Brazil coronavirus outbreak speeds up again as cases approach 6 million
By Pedro Fonseca RIO DE JANEIRO (Reuters) - Brazil is expected to pass 6 million confirmed cases of COVID-19 on Friday, as the world's third-worst coronavirus outbreak begins to surge again amid fears that a second wave is underway.
By Pedro Fonseca
RIO DE JANEIRO (Reuters) - Brazil is expected to pass 6 million confirmed cases of COVID-19 on Friday, as the world's third-worst coronavirus outbreak begins to surge again amid fears that a second wave is underway.
The South American nation will join the United States and India as the only countries to have passed the 6 million mark. With almost 170,000 confirmed fatalities, Brazil has the world's second highest death toll.
After three months of falling numbers since peaking in late July, infections are increasing again, government data shows.
Many places went into lockdown after the virus first appeared in Brazil in February, but life in the largest cities has largely returned close to pre-pandemic normality in recent weeks, with bars, restaurants and stores full of people, often wearing no masks.
In the last few days, São Paulo and Rio de Janeiro have registered a surge in hospital admissions of patients with COVID-19. In Rio this week, 90% of the intensive care units in public hospitals were occupied, according to the Rio state health secretary's office.
São Paulo reported an 18% rise in COVID-19 hospitalizations this week and halted the dismantling of ICUs.
According to Imperial College London data released this week, the COVID-19 contagion rate has reached 1.1 in Brazil, after several weeks below the 1 mark that represents a slowdown in contagion.
Brazil hit a peak daily case load of just over 69,000, with around 1,600 deaths, on July 29. By late October the virus appeared to be getting under control, with averages falling off to 20,000 cases and 425 deaths per day.
But this week through Thursday, the average for daily deaths rose to 480 and cases to 26,500.
"The most important sign is that the rolling average of cases has reversed in the last two weeks," said Marcelo Gomes, a public health researcher at the Fiocruz biomedical center.
Gomes said the next few weeks will tell whether Brazil's numbers will settle at a new plateau or whether the country is entering a second wave of contagion as Brazilians go back to their normal lives.
"We are now at risk of a second wave without even leaving the first wave," said epidemiologist Roberto Medronho, at the Federal University of Rio de Janeiro (UFRJ) medical school.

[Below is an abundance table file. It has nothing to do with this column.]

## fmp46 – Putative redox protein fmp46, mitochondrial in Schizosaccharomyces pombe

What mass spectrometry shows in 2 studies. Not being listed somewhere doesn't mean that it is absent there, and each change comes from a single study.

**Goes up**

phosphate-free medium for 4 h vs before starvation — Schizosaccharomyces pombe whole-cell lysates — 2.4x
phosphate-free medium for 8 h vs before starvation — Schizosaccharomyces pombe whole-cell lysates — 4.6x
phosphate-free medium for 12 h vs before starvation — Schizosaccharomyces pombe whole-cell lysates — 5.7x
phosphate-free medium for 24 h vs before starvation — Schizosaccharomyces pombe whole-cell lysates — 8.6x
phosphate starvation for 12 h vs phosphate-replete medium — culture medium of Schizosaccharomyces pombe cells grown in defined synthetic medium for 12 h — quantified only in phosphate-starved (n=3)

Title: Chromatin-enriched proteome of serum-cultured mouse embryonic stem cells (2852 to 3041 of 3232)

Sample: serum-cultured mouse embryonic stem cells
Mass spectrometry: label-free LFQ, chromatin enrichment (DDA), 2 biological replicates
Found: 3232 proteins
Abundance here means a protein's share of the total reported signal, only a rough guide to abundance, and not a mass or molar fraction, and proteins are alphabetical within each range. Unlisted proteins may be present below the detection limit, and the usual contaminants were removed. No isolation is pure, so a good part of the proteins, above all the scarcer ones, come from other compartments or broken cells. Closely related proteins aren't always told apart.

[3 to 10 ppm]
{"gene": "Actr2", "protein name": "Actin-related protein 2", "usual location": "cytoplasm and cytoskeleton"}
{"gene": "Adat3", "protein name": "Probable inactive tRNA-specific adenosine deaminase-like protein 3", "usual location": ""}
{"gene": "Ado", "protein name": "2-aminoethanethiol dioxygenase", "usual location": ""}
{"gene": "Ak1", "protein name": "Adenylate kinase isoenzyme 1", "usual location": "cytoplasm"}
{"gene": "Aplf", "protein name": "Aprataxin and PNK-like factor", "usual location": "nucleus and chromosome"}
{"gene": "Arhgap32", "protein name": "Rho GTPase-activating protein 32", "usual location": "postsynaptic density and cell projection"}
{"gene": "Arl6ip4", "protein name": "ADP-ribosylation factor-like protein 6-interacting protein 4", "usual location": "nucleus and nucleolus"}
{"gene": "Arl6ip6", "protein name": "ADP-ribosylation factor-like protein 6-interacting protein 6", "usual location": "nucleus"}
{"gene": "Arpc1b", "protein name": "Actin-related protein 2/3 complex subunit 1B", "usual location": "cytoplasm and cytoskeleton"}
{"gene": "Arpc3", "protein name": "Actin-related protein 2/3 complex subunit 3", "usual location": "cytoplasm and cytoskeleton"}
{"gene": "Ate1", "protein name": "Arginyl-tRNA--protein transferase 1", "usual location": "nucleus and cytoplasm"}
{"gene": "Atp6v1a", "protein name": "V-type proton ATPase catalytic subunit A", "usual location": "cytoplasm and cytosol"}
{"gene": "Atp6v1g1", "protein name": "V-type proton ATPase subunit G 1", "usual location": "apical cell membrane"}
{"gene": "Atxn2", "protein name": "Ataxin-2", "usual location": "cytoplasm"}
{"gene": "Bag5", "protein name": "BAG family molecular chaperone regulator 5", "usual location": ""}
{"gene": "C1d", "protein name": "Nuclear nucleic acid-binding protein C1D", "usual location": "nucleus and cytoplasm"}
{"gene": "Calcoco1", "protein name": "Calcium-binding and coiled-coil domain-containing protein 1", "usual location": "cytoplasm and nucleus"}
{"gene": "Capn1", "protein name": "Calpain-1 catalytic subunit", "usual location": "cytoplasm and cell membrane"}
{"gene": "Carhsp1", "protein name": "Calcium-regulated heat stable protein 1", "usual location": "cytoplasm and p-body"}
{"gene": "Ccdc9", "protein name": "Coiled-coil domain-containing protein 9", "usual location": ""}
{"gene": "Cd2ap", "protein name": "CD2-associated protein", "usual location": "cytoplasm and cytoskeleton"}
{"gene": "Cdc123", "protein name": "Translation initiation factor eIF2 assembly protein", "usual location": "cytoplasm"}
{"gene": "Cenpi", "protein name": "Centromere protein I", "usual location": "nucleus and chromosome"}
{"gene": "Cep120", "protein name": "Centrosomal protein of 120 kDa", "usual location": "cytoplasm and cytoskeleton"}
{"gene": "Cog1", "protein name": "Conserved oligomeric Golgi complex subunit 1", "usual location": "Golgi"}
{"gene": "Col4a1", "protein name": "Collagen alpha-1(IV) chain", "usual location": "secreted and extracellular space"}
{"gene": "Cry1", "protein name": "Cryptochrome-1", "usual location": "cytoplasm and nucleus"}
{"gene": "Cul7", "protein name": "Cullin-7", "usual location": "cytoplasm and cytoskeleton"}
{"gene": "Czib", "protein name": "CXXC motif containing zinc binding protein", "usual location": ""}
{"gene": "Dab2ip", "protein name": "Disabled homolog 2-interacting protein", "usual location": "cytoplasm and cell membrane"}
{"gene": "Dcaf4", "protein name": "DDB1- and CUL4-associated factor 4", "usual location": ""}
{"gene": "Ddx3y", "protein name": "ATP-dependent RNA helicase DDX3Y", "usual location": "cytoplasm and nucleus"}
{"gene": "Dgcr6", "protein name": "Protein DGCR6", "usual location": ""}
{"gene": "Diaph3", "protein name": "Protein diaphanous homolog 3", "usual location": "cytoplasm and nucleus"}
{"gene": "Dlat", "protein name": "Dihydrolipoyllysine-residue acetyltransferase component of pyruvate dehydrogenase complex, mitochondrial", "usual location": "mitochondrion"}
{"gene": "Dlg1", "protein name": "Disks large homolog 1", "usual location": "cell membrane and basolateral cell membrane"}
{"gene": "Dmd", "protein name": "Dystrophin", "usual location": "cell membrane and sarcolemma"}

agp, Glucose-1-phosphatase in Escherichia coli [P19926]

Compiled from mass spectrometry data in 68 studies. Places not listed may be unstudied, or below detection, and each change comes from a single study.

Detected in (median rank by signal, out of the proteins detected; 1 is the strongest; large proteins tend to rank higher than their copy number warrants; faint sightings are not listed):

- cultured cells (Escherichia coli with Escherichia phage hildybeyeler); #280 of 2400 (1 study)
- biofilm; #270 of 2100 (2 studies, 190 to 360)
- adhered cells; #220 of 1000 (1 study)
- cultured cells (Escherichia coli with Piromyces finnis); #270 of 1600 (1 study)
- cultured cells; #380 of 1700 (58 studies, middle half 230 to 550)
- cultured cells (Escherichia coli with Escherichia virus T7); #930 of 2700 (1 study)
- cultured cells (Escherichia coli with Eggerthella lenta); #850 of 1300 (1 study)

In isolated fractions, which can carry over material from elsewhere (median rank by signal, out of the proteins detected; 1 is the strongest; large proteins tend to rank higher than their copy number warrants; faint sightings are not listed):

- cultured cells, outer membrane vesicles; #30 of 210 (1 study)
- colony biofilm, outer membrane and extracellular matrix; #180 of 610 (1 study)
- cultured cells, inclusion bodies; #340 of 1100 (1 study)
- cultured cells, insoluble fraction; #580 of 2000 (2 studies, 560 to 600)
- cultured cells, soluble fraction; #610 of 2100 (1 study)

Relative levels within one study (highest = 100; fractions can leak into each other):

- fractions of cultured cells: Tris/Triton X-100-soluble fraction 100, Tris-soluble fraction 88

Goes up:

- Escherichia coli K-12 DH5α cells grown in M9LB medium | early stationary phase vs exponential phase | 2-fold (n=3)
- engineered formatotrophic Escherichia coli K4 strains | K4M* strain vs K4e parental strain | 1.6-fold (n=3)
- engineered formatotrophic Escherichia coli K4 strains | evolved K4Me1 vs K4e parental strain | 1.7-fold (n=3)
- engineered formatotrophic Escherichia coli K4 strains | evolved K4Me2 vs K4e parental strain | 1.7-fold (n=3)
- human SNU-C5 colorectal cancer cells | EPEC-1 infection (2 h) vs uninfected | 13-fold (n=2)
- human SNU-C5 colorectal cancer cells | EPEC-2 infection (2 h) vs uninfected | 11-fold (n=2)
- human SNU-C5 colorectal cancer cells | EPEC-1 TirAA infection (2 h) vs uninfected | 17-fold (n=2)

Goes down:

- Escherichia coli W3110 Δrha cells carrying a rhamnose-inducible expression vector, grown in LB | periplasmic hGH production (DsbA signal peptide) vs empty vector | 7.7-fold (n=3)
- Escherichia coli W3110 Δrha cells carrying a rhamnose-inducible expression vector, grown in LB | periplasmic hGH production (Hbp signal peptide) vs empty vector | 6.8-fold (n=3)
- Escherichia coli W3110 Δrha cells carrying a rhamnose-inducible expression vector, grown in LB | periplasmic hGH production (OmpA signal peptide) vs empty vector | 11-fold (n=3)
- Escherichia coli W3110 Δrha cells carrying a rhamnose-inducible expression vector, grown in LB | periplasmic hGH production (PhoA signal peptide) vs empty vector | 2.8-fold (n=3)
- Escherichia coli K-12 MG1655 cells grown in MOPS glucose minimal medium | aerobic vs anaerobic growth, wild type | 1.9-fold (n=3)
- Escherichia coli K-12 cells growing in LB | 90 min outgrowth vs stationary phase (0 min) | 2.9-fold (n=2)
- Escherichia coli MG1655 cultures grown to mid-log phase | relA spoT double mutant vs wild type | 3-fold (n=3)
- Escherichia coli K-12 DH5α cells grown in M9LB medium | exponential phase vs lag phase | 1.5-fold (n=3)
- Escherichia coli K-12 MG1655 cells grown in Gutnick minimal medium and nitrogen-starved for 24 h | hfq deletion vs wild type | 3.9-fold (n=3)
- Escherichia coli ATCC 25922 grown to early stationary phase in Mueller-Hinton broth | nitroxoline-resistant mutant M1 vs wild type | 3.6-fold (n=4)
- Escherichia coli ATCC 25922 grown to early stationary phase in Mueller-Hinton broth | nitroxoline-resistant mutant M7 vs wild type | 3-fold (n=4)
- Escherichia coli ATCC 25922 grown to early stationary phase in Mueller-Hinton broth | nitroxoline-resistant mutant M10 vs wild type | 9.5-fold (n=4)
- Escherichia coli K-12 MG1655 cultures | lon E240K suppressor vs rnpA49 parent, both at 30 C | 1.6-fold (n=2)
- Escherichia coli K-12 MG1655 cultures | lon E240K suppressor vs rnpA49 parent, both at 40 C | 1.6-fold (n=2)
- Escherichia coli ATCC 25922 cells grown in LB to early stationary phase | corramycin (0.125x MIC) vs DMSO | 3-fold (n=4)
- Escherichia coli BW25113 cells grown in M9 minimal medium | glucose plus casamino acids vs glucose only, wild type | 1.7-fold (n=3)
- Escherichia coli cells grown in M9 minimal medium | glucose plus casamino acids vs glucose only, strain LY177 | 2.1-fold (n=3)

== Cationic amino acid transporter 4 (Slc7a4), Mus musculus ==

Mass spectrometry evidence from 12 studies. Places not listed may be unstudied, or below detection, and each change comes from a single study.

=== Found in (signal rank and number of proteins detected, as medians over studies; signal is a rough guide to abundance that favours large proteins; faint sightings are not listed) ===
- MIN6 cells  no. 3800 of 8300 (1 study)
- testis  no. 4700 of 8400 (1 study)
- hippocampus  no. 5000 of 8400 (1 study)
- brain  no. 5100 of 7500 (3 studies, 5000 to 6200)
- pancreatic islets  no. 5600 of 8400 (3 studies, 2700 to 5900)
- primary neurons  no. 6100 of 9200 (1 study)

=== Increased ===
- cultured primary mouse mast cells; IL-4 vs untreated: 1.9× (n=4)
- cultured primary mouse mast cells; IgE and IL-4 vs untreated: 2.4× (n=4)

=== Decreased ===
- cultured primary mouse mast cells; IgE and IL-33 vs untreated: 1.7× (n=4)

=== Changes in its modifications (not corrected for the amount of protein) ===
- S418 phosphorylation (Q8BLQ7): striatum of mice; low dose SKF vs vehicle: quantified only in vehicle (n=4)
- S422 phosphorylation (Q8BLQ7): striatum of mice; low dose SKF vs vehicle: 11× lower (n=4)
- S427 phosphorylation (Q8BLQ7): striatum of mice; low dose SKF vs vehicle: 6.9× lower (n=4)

Medronho said Brazil's federal and state governments were not taking sufficient action. Sao Paulo state announced this week that it would institute unspecified precautions around New Year celebrations but that it had ruled out another lockdown.
"We are definitely not prepared," Medronho said.
(Reporting by Pedro Fonseca, Writing by Anthony Boadle, Editing by Rosalba O'Brien)
This story has not been edited by Firstpost staff and is generated by auto-feed.
By Robin Emmott and John Irish | BRUSSELS/PARIS BRUSSELS/PARIS France and Germany will agree to a U.S. plan for NATO to take a bigger role in the fight against Islamic militants at a meeting with President Donald Trump on Thursday, but insist the move is purely symbolic, four senior European diplomats said.The decision to allow the North Atlantic Treaty Organization to join the coalition against Islamic State in Syria and Iraq follows weeks of pressure on the two allies, who are wary of NATO confronting Russia in Syria and of alienating Arab countries who see NATO as pushing a pro-Western agenda."NATO as an institution will join the coalition," said one senior diplomat involved in the discussions. "The question is whether this just a symbolic gesture to the United States
BEIJING Chinese President Xi Jinping on Wednesday called for greater efforts to make the country's navy a world class one, strong in operations on, below and above the surface, as it steps up its ability to project power far from its shores.China's navy has taken an increasingly prominent role in recent months, with a rising star admiral taking command, its first aircraft carrier sailing around self-ruled Taiwan and a new aircraft carrier launched last month.With President Donald Trump promising a US shipbuilding spree and unnerving Beijing with his unpredictable approach on hot button issues including Taiwan and the South and East China Seas, China is pushing to narrow the gap with the U.S. Navy.Inspecting navy headquarters, Xi said the navy should "aim for the top ranks in the world", the Defence Ministry said in a statement about his visit."Building a strong and modern navy is an important mark of a top ranking global military," the ministry paraphrased Xi as saying.